September 21, 2022

Over the Transom: Sian Barbara Allen

by Stephen Taylor

Watched two episodes of Ironside tonight. The second one "Nightmare Trip," involved Ed Brown being thrown into the Los Angeles County jail because he wouldn’t identify himself to the two cops checking him out. What a mess. Too many unanswered questions, and a great deal of bizarre behavior on the part of Sgt. Brown and Chief Ironside. Raymond Burr directed this one, so you’d expect better, but no. A soggy, leaden mess, with the less said the better.
The first episode was just routine. The plot was opaque and the writing only so-so. But if you watched a lot of television in the Seventies, you’re going to see a familiar face. The episode is called "Riddle Me This," A man has been run over, and his daughter is convinced he’s been murdered. Ironside is skeptical at first; there’s no real evidence. But Fran shames the Chief into beginning an investigation, and the clues start piling up. All very routine. It’s Sian Barbara Allen, playing the daughter, who makes the episode worthwhile.

Allen was at her best playing characters who were fragile, vulnerable or damaged in some way.  She wasn’t flashy or glamorous; she looked a lot like you might think her characters looked.  She was all over television, but most active in the Seventies.  She also did some writing, including an episode of Baretta.  But her best role, in my opinion, was as a junkie in an episode of Adam-12 called "Something Worth Dying For." Officer Reed is detached to Narcotics. He’s directed to befriend her, cultivate her and then turn her into a snitch. He does this, hating himself the entire time. But it gets worse; he’s instructed to bust her for an unrelated theft. She’s really good in this one. While she’s street-tough, she’s also damaged, fragile and vulnerable. She trusts Reed, only to find out what happens when you trust someone too much. It’s excellent television, and perhaps the best episode of the entire series, and it couldn’t have happened without Sian Barbara Allen. She was one of those actors who was never going to have a series; her career was one long succession of guest starring roles, but she also added instant credibility to any role she played and stayed busy.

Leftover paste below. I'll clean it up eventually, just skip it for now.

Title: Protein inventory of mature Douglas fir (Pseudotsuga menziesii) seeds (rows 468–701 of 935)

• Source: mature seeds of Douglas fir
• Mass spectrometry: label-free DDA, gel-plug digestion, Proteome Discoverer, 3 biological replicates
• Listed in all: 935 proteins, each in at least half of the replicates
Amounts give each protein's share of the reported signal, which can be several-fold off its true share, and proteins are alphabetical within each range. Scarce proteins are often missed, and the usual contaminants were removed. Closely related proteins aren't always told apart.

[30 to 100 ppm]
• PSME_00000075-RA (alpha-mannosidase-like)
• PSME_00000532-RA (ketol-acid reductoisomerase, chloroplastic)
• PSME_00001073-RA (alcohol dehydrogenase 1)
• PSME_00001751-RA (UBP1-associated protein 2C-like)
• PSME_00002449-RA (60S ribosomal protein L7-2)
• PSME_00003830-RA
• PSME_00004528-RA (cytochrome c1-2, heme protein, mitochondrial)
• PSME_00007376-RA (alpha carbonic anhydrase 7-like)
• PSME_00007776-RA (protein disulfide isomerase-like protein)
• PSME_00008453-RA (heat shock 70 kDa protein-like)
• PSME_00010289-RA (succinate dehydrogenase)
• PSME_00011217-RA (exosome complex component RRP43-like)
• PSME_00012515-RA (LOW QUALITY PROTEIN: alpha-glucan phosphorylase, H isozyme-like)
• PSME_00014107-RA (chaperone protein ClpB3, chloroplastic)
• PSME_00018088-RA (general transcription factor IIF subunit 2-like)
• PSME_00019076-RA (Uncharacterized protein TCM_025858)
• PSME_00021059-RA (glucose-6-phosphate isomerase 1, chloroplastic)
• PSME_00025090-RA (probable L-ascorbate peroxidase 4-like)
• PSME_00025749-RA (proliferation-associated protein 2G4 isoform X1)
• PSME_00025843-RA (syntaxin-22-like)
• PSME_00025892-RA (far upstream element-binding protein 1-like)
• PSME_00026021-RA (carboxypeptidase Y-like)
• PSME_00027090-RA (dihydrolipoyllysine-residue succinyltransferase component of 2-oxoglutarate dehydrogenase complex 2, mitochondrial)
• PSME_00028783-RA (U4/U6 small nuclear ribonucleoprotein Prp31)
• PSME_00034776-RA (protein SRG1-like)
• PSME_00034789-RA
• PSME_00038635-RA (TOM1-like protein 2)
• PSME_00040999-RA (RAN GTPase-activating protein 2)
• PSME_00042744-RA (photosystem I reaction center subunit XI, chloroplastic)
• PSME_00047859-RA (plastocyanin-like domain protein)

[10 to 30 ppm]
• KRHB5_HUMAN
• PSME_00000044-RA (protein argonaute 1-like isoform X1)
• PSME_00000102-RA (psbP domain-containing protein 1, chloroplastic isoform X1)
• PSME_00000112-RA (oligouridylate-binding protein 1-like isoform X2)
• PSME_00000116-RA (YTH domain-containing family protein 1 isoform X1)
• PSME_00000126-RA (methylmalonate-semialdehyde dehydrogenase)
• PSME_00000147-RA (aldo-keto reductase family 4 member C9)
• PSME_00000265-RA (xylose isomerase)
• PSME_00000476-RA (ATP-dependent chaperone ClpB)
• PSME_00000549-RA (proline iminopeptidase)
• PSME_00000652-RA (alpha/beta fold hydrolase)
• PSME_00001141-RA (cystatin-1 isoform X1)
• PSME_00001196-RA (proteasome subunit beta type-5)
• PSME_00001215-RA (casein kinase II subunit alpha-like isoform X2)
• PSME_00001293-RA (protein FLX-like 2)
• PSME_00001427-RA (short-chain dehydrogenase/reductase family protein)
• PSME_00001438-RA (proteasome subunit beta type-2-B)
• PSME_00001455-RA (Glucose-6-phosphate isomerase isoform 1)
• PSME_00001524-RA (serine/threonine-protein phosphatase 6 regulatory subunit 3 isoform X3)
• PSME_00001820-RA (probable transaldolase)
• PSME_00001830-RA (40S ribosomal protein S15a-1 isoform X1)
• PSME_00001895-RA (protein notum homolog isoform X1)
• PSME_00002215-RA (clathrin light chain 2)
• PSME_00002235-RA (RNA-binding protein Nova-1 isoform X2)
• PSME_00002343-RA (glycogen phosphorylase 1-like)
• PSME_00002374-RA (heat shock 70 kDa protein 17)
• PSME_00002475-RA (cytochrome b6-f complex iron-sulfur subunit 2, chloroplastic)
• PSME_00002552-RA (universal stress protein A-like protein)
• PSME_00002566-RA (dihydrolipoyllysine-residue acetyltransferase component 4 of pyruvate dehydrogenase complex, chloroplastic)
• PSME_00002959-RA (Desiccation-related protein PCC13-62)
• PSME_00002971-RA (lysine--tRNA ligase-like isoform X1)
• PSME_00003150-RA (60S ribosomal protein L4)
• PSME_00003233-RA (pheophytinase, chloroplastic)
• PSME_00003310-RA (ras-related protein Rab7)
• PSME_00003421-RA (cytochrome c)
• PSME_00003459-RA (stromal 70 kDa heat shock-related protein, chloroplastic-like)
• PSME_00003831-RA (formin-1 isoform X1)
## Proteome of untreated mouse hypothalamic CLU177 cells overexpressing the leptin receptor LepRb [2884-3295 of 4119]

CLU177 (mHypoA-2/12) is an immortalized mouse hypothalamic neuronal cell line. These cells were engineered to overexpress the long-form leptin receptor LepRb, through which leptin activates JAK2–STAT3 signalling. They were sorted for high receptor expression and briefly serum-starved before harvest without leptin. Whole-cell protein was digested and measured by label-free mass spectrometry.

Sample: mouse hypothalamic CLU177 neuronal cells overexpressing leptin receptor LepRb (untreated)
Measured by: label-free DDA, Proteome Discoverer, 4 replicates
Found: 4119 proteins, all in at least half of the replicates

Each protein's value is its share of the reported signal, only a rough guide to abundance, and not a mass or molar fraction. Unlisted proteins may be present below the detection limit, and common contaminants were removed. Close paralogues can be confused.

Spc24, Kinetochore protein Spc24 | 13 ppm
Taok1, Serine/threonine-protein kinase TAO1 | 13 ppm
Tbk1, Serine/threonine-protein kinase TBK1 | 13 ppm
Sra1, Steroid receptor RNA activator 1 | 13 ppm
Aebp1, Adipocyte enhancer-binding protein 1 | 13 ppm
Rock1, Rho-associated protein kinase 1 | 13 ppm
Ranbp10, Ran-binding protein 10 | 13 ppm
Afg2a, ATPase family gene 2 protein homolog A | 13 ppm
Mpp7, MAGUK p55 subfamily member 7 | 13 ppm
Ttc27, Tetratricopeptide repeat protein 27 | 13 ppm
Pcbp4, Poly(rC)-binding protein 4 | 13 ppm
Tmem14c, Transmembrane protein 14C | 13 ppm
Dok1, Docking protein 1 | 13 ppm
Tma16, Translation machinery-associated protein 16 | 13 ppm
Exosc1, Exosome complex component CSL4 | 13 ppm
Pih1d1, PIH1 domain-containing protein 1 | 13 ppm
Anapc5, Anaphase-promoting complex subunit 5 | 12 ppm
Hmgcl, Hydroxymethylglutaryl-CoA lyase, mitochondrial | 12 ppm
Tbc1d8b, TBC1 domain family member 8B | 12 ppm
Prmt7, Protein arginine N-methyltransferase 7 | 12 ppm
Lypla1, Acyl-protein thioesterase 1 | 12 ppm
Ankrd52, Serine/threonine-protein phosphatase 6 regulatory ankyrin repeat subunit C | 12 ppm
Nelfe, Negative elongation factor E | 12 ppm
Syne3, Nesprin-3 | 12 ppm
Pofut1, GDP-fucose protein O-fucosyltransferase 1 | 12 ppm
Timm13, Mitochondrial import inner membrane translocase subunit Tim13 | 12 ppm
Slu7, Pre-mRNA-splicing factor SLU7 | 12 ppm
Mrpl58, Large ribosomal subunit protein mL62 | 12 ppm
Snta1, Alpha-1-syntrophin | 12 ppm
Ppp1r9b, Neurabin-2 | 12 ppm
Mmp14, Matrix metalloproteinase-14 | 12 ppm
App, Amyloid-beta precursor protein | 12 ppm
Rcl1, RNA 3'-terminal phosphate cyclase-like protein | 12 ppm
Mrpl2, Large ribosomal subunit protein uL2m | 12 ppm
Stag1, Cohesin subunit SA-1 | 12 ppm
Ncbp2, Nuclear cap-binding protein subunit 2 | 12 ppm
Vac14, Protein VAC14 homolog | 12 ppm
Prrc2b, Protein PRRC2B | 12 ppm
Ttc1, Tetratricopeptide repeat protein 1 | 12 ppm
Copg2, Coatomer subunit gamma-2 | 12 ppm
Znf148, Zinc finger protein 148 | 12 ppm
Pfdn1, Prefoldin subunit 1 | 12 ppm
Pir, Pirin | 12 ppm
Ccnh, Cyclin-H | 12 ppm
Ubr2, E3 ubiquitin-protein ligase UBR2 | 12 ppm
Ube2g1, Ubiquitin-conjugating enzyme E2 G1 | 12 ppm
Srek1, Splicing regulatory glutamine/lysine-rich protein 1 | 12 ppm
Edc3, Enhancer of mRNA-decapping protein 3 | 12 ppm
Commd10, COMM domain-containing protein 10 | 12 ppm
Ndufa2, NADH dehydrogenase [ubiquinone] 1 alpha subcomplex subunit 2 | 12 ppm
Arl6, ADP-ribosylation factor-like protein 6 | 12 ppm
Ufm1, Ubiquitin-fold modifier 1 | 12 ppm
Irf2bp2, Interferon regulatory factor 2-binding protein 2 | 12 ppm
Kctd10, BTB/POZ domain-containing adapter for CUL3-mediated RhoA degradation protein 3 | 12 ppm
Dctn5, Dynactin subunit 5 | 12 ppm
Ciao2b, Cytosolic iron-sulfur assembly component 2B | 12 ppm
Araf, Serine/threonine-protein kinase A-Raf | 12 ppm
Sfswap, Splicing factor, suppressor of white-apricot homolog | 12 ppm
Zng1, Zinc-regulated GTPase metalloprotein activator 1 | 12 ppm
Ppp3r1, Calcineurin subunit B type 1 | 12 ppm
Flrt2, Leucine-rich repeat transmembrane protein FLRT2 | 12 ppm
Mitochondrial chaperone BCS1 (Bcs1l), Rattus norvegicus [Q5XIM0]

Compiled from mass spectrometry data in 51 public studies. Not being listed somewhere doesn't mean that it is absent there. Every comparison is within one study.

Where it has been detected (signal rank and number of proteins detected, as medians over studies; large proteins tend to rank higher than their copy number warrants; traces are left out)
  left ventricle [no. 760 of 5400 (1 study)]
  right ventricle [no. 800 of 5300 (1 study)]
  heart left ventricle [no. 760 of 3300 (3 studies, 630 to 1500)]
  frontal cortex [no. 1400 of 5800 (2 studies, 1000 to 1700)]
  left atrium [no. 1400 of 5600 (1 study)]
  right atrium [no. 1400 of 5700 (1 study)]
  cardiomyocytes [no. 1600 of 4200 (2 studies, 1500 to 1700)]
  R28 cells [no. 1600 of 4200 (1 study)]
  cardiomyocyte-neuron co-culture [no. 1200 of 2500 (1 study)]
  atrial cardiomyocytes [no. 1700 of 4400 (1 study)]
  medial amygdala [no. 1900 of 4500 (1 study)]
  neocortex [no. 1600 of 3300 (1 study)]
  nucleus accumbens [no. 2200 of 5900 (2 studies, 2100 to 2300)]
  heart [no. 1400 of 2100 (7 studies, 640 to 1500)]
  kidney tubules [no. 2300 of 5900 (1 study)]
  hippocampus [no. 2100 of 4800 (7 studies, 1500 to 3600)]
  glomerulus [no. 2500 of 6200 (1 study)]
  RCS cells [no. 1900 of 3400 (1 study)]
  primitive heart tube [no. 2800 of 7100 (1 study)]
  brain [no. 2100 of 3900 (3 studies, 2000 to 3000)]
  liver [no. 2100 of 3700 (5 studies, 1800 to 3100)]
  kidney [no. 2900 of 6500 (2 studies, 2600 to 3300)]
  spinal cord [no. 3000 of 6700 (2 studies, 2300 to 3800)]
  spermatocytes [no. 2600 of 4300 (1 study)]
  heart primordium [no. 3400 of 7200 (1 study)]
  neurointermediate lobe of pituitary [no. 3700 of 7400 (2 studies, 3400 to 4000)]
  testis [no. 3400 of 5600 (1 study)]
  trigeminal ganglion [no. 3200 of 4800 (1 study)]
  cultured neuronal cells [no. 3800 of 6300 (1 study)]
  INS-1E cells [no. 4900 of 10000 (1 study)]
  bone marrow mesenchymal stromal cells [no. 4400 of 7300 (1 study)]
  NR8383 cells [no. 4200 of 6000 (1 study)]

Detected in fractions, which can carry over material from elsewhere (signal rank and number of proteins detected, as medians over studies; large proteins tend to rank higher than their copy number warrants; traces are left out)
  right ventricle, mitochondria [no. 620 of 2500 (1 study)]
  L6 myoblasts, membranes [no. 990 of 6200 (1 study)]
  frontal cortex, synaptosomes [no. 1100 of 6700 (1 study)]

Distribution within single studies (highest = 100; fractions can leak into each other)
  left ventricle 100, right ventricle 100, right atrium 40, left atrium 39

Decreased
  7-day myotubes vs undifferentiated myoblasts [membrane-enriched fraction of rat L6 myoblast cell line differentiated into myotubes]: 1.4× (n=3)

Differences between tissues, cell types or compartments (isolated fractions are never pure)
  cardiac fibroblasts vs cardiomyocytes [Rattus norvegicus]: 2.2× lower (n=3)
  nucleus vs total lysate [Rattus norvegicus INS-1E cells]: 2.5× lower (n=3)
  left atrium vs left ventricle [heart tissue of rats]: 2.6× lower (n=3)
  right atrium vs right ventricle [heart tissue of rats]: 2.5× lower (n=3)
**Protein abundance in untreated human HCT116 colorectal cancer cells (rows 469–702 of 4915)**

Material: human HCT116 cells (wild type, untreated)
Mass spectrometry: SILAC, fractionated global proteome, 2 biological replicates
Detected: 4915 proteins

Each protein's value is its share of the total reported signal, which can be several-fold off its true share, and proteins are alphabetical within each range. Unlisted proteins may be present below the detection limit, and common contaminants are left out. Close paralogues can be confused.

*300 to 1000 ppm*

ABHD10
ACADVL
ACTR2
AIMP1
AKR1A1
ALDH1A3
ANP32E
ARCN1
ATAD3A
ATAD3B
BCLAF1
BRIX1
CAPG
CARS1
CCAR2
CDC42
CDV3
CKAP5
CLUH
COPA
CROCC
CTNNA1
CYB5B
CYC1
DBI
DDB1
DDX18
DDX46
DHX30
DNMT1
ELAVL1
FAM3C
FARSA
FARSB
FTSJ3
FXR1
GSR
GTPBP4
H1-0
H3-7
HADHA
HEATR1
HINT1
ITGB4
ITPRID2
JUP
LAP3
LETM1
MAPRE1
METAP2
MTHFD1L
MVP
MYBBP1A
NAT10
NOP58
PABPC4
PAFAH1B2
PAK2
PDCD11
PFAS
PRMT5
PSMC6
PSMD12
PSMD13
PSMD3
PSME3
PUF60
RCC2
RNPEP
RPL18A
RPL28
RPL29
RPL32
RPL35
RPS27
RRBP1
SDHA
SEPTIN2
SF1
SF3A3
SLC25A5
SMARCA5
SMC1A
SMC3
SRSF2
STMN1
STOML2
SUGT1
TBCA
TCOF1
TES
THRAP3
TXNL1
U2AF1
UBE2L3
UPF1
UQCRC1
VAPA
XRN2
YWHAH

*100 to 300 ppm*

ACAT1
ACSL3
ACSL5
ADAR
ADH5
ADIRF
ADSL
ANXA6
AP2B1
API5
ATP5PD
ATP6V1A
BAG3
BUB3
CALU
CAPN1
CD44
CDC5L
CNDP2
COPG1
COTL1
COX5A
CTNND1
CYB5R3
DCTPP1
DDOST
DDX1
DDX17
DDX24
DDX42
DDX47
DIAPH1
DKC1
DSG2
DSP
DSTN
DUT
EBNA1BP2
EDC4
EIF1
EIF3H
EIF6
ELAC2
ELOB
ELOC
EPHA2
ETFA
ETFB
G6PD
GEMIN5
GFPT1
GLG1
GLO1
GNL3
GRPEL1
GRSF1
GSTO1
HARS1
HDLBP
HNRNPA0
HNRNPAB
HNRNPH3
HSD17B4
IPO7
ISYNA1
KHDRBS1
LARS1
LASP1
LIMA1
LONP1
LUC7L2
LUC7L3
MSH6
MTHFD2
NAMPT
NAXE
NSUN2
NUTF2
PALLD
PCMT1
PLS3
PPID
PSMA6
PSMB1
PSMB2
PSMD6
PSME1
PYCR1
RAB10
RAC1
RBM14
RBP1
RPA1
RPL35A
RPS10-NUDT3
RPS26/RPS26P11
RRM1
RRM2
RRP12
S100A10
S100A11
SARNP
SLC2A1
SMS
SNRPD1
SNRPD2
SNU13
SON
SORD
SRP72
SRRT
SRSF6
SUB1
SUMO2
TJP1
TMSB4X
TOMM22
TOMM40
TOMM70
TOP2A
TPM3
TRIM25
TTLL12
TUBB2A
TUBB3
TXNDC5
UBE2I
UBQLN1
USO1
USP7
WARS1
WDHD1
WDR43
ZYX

Her last acting credit was an episode of L.A. Law in 1990; she retired from acting at that point. She’s still with us. TV  

1 comment:

  1. I thought I saw her on some Room 222 episodes, but that was Jane Actman. Very similar looks.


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